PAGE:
As SMECC’s Cultural Competency Coordinator and Education English Program Manager, Danielle developed one of their most successful programs, the Conversation and Reading Cafe class, which fast tracks English language development. To cater for a diverse group, including those so traumatised from their refugee experience that they have memory and learning difficulties, she creates specialised learning packs to inform volunteer conversationalists.
The course has helped over 80 students over the past two years and given them the confidence, life-skills and vocabulary to apply for jobs or study. e.
Shruti Malavde - Olympic Adult Education
When it comes to technology, there’s little that Shruti can’t turn her hand to. She delivers courses in English as Another Language, computers, and a Skills for Work and Study-Aged Care course. When the pandemic began, she was worried about the exit of talented teachers from her school, Olympic Adult Education. Swiftly, Shruti assumed a leadership role and developed strategies to guide students and trainers to thrive through the switch to online learning.
Shruti delivered professional development for all staff, created written and videoed instruction manuals and established Google Classroom to ensure continued learning for vulnerable and isolated students.
Establishing close relationships with students, she creatively guides them to achieve their goals. Her Student Ambassador Program trains learner-leaders to teach low literacy students. As a result of her many initiatives, the centre’s student retention rate was 90%. The seeds Shruti planted in 2020 meant they could deliver training online into the futur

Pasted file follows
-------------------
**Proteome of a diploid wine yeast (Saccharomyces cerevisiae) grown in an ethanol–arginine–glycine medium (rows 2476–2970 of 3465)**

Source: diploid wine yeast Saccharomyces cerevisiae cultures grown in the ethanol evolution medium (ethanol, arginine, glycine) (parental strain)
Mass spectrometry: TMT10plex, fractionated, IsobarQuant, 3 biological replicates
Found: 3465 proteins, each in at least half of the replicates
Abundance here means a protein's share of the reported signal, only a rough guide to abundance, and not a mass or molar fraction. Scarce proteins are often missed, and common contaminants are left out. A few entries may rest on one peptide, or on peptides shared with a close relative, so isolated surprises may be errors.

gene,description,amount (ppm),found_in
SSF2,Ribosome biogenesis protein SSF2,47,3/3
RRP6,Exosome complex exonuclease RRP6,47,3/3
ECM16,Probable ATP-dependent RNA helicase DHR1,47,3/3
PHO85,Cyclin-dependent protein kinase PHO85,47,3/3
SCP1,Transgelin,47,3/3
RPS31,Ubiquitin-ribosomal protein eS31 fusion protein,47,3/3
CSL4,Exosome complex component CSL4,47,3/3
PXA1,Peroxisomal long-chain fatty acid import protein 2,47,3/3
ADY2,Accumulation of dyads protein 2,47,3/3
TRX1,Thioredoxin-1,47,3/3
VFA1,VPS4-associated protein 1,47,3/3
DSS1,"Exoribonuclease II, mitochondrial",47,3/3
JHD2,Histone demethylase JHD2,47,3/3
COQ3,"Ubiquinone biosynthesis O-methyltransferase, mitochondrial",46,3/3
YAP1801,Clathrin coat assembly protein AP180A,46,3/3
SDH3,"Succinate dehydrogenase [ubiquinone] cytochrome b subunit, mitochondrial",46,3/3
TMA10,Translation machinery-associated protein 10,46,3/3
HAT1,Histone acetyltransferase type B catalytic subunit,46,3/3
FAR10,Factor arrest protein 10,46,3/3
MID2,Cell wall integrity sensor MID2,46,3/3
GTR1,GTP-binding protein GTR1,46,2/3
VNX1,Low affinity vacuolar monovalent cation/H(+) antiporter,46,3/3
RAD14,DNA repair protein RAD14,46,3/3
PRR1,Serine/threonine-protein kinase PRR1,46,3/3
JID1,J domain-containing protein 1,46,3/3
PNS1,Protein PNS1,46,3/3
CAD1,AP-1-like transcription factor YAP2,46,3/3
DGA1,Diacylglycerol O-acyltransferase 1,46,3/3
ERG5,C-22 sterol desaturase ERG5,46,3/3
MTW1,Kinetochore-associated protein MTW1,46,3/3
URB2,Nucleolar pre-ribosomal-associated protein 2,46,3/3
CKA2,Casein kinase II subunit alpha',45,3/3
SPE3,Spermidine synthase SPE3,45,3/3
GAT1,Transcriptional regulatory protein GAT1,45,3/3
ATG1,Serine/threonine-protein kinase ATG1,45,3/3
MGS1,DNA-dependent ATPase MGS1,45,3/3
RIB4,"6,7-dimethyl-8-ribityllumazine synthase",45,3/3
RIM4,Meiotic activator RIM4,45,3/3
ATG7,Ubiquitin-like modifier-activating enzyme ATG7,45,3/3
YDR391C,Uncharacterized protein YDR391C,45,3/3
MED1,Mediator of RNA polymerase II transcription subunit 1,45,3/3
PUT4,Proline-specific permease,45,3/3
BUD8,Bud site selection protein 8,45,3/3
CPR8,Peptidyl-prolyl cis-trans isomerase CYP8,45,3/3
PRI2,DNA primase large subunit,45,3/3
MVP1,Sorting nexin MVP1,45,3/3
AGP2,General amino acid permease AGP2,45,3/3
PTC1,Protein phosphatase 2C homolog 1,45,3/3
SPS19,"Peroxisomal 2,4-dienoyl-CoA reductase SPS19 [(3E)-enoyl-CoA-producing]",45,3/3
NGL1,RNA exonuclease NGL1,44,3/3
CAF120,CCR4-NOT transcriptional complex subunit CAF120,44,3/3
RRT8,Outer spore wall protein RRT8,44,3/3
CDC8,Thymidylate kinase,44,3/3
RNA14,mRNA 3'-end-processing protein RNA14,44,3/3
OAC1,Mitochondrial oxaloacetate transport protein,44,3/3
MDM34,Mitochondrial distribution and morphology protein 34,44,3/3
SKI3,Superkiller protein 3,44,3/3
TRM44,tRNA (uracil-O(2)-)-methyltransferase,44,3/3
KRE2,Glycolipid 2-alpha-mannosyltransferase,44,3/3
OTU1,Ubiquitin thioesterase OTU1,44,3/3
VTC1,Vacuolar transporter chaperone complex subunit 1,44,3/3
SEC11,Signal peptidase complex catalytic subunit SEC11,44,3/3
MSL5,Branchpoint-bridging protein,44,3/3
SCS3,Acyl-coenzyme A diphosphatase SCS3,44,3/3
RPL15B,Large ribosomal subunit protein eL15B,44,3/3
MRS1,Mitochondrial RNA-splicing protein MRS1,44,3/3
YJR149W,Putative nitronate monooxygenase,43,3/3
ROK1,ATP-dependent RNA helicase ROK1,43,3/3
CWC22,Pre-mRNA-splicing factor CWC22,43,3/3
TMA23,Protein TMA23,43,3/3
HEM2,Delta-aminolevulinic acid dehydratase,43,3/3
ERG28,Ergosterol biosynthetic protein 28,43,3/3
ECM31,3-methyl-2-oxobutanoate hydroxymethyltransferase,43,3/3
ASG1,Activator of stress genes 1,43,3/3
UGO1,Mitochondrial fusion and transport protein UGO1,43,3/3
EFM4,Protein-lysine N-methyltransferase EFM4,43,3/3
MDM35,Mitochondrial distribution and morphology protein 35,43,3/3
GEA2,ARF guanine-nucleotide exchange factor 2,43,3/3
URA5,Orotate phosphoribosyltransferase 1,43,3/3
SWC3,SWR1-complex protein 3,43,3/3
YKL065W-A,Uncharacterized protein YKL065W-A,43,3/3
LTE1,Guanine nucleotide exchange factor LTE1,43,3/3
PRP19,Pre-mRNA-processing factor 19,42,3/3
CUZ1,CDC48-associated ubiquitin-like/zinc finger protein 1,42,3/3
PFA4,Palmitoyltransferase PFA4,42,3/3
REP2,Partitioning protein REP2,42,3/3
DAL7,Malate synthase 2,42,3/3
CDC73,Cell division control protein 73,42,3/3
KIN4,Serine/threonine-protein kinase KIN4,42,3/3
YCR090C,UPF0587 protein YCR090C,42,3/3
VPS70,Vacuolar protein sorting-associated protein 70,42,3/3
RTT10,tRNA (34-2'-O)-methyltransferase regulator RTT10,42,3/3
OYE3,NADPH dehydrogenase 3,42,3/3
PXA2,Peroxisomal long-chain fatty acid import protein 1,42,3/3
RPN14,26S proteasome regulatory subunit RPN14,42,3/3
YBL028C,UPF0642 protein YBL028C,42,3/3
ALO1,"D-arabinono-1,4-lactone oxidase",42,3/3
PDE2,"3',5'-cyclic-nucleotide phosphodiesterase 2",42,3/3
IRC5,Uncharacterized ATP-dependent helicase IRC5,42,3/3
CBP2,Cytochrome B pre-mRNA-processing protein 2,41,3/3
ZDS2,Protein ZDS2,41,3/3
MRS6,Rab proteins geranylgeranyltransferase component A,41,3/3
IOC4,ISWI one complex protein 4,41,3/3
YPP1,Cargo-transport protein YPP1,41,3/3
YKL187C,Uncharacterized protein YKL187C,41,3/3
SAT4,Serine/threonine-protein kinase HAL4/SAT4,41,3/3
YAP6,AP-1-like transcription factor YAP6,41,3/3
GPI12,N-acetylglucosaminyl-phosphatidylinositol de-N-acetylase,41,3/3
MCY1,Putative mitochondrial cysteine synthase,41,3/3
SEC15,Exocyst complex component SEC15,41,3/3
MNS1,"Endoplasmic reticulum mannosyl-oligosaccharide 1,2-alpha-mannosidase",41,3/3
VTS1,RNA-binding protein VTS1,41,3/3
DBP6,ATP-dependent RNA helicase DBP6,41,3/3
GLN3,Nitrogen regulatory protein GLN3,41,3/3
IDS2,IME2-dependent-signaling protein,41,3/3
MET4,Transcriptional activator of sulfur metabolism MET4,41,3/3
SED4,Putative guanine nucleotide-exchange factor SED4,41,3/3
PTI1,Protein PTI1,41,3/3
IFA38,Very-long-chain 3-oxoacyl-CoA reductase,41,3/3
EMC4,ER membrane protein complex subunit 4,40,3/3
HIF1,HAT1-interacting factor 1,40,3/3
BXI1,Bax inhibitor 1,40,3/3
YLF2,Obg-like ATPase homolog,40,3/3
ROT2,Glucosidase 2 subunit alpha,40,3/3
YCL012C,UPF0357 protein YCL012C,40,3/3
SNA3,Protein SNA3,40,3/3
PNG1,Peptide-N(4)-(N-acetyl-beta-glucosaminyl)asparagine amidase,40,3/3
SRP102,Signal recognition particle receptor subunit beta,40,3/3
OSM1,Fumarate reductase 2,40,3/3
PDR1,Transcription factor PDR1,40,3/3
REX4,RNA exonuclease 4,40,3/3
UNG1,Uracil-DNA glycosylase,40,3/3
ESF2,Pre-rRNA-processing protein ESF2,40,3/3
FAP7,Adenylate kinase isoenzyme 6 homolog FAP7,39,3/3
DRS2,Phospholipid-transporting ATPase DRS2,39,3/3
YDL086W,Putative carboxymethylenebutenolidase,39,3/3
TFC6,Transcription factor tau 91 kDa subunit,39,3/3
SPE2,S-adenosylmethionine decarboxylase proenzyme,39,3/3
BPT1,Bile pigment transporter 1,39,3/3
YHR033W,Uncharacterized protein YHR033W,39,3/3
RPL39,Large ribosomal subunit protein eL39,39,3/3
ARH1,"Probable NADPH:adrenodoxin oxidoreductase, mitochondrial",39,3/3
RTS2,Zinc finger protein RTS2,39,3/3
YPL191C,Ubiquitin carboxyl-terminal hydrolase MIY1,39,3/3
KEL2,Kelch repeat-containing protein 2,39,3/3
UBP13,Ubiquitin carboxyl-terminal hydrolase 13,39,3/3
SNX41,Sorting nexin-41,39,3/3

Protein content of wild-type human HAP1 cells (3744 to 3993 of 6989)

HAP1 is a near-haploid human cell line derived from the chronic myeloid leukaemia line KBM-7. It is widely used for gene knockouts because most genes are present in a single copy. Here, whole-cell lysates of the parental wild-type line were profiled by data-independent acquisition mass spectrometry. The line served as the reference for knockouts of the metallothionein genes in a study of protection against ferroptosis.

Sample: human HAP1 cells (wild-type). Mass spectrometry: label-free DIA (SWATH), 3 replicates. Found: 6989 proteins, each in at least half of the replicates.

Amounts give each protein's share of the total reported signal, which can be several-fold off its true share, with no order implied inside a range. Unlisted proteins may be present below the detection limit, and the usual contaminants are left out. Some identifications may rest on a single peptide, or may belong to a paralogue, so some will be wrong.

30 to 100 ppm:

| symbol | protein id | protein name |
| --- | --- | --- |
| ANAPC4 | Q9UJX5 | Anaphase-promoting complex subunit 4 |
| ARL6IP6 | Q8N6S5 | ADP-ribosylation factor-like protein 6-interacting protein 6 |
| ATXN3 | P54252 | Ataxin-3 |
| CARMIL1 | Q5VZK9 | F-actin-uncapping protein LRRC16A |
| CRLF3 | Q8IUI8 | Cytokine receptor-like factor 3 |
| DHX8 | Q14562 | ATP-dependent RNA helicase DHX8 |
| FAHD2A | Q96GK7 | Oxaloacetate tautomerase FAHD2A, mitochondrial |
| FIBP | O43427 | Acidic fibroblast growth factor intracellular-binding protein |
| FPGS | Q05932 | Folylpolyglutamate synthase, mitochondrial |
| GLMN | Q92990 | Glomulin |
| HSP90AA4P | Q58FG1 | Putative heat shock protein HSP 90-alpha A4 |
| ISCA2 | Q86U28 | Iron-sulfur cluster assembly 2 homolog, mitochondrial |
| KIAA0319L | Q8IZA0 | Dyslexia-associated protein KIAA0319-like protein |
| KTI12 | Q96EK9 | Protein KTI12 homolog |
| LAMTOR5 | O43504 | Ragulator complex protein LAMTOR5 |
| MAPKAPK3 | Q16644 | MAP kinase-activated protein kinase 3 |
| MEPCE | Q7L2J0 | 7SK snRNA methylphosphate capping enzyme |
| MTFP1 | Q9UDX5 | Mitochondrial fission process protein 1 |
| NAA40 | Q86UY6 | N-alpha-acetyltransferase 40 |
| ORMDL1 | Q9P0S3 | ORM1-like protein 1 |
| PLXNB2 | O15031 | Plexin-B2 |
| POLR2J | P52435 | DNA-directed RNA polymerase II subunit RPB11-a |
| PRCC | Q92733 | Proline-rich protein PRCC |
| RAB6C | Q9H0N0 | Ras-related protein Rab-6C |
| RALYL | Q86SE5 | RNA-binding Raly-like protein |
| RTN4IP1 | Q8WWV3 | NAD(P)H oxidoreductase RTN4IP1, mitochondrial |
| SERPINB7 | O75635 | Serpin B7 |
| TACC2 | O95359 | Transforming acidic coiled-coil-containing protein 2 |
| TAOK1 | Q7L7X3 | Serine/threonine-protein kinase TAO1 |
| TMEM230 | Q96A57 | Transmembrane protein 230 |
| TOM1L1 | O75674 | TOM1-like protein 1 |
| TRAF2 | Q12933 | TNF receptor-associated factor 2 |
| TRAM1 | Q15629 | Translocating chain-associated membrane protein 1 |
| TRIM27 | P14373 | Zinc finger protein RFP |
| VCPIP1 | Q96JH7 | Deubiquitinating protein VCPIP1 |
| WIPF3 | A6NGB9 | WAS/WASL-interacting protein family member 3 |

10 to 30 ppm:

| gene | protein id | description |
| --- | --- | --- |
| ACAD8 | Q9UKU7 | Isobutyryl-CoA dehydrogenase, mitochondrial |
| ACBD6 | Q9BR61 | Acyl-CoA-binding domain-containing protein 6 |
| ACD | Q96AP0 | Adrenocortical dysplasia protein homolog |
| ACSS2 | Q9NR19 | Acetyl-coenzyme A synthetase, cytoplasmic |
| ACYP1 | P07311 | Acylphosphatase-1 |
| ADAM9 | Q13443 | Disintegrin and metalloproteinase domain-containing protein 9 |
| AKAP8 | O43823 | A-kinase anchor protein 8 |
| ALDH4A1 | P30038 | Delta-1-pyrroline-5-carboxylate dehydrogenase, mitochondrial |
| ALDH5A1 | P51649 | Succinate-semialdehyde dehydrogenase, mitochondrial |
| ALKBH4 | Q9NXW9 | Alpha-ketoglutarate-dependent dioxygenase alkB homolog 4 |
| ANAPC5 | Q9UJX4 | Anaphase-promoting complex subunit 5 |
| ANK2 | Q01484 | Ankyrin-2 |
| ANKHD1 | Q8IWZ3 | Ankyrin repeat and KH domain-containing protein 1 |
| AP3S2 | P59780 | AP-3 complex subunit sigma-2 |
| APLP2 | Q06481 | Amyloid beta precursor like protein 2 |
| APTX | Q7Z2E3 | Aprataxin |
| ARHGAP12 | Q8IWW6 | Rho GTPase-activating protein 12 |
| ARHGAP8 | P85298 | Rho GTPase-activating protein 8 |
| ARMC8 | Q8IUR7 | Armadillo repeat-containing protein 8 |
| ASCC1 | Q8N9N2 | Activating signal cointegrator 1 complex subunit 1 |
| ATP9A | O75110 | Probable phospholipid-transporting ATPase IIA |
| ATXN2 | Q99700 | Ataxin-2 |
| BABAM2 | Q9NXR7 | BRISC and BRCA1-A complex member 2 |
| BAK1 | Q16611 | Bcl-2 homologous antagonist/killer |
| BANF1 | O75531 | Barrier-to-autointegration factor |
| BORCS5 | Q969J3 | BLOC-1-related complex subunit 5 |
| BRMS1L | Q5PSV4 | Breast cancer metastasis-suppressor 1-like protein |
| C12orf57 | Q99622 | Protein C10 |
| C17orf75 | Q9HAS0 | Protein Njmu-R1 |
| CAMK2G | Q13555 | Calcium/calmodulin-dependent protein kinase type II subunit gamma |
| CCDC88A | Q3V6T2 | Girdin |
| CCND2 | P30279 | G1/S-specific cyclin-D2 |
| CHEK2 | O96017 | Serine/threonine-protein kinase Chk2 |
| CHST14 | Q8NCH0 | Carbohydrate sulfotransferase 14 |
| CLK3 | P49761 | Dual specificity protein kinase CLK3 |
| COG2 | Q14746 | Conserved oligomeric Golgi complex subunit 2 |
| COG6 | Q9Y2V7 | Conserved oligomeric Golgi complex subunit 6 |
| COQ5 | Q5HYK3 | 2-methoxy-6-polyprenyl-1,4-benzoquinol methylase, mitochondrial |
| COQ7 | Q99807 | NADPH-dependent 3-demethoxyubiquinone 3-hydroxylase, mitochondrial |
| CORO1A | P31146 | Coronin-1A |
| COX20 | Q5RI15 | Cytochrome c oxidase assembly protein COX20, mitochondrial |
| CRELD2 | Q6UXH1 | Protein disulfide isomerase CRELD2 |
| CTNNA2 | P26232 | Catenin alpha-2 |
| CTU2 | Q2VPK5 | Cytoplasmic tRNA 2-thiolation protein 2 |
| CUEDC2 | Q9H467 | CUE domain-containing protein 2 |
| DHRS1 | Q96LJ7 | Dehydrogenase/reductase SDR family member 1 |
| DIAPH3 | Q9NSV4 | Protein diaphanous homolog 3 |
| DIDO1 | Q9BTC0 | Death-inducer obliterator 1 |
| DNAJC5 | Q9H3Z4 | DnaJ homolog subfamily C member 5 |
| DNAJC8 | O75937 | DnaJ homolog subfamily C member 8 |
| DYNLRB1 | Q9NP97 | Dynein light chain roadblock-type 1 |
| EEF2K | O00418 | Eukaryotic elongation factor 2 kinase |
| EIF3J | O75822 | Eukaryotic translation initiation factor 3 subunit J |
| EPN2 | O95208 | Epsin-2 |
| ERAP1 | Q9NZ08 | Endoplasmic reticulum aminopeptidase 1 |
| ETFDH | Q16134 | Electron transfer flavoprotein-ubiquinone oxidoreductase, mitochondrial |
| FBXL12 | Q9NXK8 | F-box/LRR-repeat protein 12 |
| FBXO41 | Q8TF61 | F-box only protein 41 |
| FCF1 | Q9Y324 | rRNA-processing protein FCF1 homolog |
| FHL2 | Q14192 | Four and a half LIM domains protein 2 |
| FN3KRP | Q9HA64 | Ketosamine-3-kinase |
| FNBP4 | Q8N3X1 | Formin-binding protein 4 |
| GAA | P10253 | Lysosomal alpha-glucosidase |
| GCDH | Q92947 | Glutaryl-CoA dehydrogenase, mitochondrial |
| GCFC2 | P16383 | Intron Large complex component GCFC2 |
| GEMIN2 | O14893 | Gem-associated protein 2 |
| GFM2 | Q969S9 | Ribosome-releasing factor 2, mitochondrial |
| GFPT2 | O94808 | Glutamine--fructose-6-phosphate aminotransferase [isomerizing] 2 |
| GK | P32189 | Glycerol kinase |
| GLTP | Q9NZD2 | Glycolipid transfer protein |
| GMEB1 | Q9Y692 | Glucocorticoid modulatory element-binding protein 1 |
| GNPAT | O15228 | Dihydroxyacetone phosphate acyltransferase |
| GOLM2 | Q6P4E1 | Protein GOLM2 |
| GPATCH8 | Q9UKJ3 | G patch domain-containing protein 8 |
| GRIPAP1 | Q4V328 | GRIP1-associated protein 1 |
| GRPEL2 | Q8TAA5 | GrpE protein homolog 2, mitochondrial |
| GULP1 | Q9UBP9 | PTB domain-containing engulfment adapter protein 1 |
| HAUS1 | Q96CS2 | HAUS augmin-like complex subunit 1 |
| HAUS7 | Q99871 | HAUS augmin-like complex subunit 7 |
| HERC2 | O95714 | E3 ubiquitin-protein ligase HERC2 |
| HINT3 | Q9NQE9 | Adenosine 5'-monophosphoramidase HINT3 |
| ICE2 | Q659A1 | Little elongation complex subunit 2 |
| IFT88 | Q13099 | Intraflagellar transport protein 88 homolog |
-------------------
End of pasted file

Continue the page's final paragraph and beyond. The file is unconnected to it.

Cathy Connop - Farnham Street Neighbourhood Learning Centre
It’s not unusual for Cathy to be recognised in parliament for her tireless and outstanding community work. She’s the manager of Farnham Street Neighbourhood Learning Centre and nothing stops her from achieving the best for the people she serves.
In 2021 she restructured the organisation to maximise programs to better match learner needs, many of whom are immigrant women juggling families, part-time work and coping with life in a new country. She also steered the successful rollout of two Skills for Work and Study pilot programs in aged care and community services for learners with low levels of literacy and numeracy.
Cathy does whatever it takes to help people who attend the centre. She accompanies them to job interviews, or to court, minds their children, arranges food parcels, or locates beds in homeless shelters. She’s led the centre to fulfil a vital community role, insisting that Farnham Street’s front door is always open.
Sara Ganderton-Spencer - Cheltenham Community Centre
Sara is Adult Education Coordinator at Cheltenham Community Centre, which runs 23 Learn Local courses mainly English and digital literacy. Sara gets involved in all of them to ensure that learners develop the skills they need for study, work and life.
During lockdowns, Sara’s leadership skills were critical. She worked to help staff, learners and volunteers adapt to a new learning and engagement strategy to ensure that no students were left behind. She supported staff to become experts in online learning, and established a laptop loan program for learners. She also collaborates with the centre’s other projects and programs to integrate learners into activities that enhance their learning experience such as the customer service, food services and childcare.